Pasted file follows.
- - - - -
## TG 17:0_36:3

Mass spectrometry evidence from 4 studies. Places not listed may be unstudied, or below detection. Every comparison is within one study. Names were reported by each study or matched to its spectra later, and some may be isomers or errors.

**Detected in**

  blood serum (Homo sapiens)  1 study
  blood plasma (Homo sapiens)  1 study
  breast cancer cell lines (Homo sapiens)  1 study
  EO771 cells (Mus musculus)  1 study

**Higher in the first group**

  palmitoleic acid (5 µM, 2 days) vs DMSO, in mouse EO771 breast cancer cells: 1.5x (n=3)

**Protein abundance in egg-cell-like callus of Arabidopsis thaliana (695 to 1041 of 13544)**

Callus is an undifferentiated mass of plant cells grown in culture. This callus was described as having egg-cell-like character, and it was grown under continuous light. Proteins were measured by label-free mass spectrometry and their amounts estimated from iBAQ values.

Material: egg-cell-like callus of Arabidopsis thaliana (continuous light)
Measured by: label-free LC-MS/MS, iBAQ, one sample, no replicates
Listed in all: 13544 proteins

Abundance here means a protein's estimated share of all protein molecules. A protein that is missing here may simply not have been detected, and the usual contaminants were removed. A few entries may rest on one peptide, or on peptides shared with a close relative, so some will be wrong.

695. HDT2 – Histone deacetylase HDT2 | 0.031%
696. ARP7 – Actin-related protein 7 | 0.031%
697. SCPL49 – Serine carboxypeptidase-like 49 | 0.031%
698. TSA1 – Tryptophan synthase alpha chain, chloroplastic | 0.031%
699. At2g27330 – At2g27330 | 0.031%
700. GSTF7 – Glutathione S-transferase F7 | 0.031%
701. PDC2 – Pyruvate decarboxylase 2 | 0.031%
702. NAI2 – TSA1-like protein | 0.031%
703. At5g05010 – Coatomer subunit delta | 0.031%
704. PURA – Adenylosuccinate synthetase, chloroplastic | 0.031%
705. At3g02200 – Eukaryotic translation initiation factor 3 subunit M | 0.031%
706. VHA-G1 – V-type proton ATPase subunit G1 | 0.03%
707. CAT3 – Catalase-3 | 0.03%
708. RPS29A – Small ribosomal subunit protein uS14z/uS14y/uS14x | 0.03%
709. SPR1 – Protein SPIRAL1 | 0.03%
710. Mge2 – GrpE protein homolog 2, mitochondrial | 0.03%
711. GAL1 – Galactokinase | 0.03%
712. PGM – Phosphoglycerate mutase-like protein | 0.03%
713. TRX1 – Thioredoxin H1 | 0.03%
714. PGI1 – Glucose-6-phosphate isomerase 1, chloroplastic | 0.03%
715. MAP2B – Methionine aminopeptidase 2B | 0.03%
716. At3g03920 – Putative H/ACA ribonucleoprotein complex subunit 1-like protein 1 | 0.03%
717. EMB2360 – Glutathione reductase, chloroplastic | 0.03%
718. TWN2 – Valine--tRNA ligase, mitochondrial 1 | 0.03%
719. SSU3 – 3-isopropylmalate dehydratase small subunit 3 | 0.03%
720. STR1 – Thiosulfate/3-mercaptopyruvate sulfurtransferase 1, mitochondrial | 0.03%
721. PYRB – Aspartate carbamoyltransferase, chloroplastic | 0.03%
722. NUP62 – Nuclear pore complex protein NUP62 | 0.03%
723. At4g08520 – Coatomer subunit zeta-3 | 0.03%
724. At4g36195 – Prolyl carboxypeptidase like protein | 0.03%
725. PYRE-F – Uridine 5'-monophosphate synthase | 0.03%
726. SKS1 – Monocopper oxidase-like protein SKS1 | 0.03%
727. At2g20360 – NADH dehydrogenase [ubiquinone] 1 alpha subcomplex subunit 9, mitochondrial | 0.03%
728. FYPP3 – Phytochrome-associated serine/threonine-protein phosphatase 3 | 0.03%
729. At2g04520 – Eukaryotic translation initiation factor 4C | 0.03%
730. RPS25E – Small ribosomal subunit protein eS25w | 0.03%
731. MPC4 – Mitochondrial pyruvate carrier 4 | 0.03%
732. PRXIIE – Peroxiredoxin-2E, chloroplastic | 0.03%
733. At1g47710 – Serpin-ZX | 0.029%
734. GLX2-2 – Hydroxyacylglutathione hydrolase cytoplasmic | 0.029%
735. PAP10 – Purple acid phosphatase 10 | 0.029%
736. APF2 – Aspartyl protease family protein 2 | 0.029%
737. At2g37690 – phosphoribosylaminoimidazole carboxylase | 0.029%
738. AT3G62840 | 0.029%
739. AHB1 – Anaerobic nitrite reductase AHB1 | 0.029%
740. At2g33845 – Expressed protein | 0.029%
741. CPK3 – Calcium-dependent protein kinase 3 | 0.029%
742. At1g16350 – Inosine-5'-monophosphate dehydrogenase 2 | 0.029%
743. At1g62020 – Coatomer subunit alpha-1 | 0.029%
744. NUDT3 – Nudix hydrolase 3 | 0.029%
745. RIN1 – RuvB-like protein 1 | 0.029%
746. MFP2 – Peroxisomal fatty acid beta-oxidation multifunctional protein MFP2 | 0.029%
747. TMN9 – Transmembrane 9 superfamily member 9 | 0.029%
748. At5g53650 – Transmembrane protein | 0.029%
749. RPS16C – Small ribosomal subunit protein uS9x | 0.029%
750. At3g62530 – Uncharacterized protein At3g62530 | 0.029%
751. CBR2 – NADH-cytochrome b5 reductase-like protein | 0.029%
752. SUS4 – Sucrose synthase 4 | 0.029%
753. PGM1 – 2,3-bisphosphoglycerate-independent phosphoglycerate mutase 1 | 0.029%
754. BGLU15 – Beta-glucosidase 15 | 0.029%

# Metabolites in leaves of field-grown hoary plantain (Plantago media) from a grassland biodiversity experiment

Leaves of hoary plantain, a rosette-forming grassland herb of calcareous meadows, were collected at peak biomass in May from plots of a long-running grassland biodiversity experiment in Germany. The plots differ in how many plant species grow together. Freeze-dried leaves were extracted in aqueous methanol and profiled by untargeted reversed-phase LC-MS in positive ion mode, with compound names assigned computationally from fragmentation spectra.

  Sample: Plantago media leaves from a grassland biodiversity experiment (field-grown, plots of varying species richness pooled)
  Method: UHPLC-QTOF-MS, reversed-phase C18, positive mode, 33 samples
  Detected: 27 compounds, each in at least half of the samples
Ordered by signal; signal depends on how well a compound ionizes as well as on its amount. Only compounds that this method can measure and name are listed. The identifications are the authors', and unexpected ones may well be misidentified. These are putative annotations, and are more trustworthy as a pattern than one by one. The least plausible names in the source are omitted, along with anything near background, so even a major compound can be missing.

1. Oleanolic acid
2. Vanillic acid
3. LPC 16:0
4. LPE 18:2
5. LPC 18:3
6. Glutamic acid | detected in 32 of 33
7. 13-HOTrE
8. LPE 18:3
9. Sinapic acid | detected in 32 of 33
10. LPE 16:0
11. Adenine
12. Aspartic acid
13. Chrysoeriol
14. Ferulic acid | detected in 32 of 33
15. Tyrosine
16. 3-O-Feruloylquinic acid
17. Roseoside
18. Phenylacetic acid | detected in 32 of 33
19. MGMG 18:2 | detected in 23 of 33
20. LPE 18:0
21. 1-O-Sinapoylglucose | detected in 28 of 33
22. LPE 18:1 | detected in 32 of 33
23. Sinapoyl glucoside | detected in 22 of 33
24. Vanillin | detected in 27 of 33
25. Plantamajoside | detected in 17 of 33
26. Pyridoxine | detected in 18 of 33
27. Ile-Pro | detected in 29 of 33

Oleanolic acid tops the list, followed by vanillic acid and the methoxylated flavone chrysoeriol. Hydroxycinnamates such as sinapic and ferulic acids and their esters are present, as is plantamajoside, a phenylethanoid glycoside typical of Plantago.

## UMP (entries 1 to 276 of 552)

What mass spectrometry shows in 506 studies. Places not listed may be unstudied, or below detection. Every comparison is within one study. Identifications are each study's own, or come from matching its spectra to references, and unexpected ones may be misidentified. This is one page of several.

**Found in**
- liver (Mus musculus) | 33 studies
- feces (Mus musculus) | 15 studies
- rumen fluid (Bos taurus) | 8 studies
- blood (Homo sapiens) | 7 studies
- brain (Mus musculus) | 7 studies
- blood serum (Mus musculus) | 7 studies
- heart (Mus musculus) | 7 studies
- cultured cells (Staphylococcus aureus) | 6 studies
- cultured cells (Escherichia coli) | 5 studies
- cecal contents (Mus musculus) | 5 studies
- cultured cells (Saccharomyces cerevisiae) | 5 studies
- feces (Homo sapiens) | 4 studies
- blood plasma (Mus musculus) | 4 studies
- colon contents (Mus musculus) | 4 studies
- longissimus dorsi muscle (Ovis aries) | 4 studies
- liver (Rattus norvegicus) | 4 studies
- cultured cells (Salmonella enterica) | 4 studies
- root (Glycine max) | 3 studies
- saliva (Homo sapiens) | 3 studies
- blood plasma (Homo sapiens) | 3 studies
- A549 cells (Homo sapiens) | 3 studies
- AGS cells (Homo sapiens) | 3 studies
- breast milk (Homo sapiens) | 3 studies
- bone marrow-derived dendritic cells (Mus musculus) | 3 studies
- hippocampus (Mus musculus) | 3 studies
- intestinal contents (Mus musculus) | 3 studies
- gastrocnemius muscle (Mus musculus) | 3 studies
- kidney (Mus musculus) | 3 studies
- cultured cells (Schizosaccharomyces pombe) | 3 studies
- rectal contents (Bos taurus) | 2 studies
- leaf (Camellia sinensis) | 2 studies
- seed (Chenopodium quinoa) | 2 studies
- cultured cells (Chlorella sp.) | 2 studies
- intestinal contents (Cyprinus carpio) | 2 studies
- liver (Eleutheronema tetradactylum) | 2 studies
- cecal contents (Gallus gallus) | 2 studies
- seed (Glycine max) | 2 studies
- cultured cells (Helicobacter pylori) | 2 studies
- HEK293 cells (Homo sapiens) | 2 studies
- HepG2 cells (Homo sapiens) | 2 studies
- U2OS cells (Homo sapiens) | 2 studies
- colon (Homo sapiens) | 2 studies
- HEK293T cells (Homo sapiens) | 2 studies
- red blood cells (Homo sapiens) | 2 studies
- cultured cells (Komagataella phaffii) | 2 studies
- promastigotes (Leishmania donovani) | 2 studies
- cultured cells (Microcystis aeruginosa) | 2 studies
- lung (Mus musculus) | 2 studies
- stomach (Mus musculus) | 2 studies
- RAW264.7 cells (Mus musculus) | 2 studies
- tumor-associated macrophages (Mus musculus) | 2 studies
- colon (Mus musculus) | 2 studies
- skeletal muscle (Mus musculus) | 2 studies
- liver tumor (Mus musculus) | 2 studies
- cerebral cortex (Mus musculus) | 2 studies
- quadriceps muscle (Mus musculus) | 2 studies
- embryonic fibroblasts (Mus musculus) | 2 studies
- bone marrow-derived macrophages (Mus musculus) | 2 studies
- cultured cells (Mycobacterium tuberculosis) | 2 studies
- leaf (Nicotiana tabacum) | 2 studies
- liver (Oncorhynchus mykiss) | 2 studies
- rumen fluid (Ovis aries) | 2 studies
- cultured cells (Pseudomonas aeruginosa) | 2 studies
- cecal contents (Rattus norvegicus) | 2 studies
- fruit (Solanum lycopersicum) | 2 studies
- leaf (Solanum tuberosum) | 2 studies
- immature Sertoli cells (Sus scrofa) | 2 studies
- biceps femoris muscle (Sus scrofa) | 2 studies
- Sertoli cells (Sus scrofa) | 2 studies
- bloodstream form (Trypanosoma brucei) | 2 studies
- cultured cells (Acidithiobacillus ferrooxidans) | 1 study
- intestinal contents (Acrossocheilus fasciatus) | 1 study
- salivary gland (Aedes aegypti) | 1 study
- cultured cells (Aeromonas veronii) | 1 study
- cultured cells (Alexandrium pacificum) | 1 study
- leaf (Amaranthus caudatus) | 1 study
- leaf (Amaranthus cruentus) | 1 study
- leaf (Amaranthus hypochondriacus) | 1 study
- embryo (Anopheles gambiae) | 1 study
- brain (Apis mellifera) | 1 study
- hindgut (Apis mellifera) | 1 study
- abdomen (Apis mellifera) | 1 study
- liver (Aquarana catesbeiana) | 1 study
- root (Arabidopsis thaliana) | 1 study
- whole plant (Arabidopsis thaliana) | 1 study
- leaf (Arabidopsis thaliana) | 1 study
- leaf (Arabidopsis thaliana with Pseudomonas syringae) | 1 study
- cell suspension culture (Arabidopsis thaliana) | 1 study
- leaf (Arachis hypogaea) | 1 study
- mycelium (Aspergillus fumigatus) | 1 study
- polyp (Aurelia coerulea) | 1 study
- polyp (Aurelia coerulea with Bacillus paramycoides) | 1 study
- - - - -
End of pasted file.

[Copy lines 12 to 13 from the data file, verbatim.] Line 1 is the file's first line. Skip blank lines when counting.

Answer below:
Material: egg-cell-like callus of Arabidopsis thaliana (continuous light)
Measured by: label-free LC-MS/MS, iBAQ, one sample, no replicates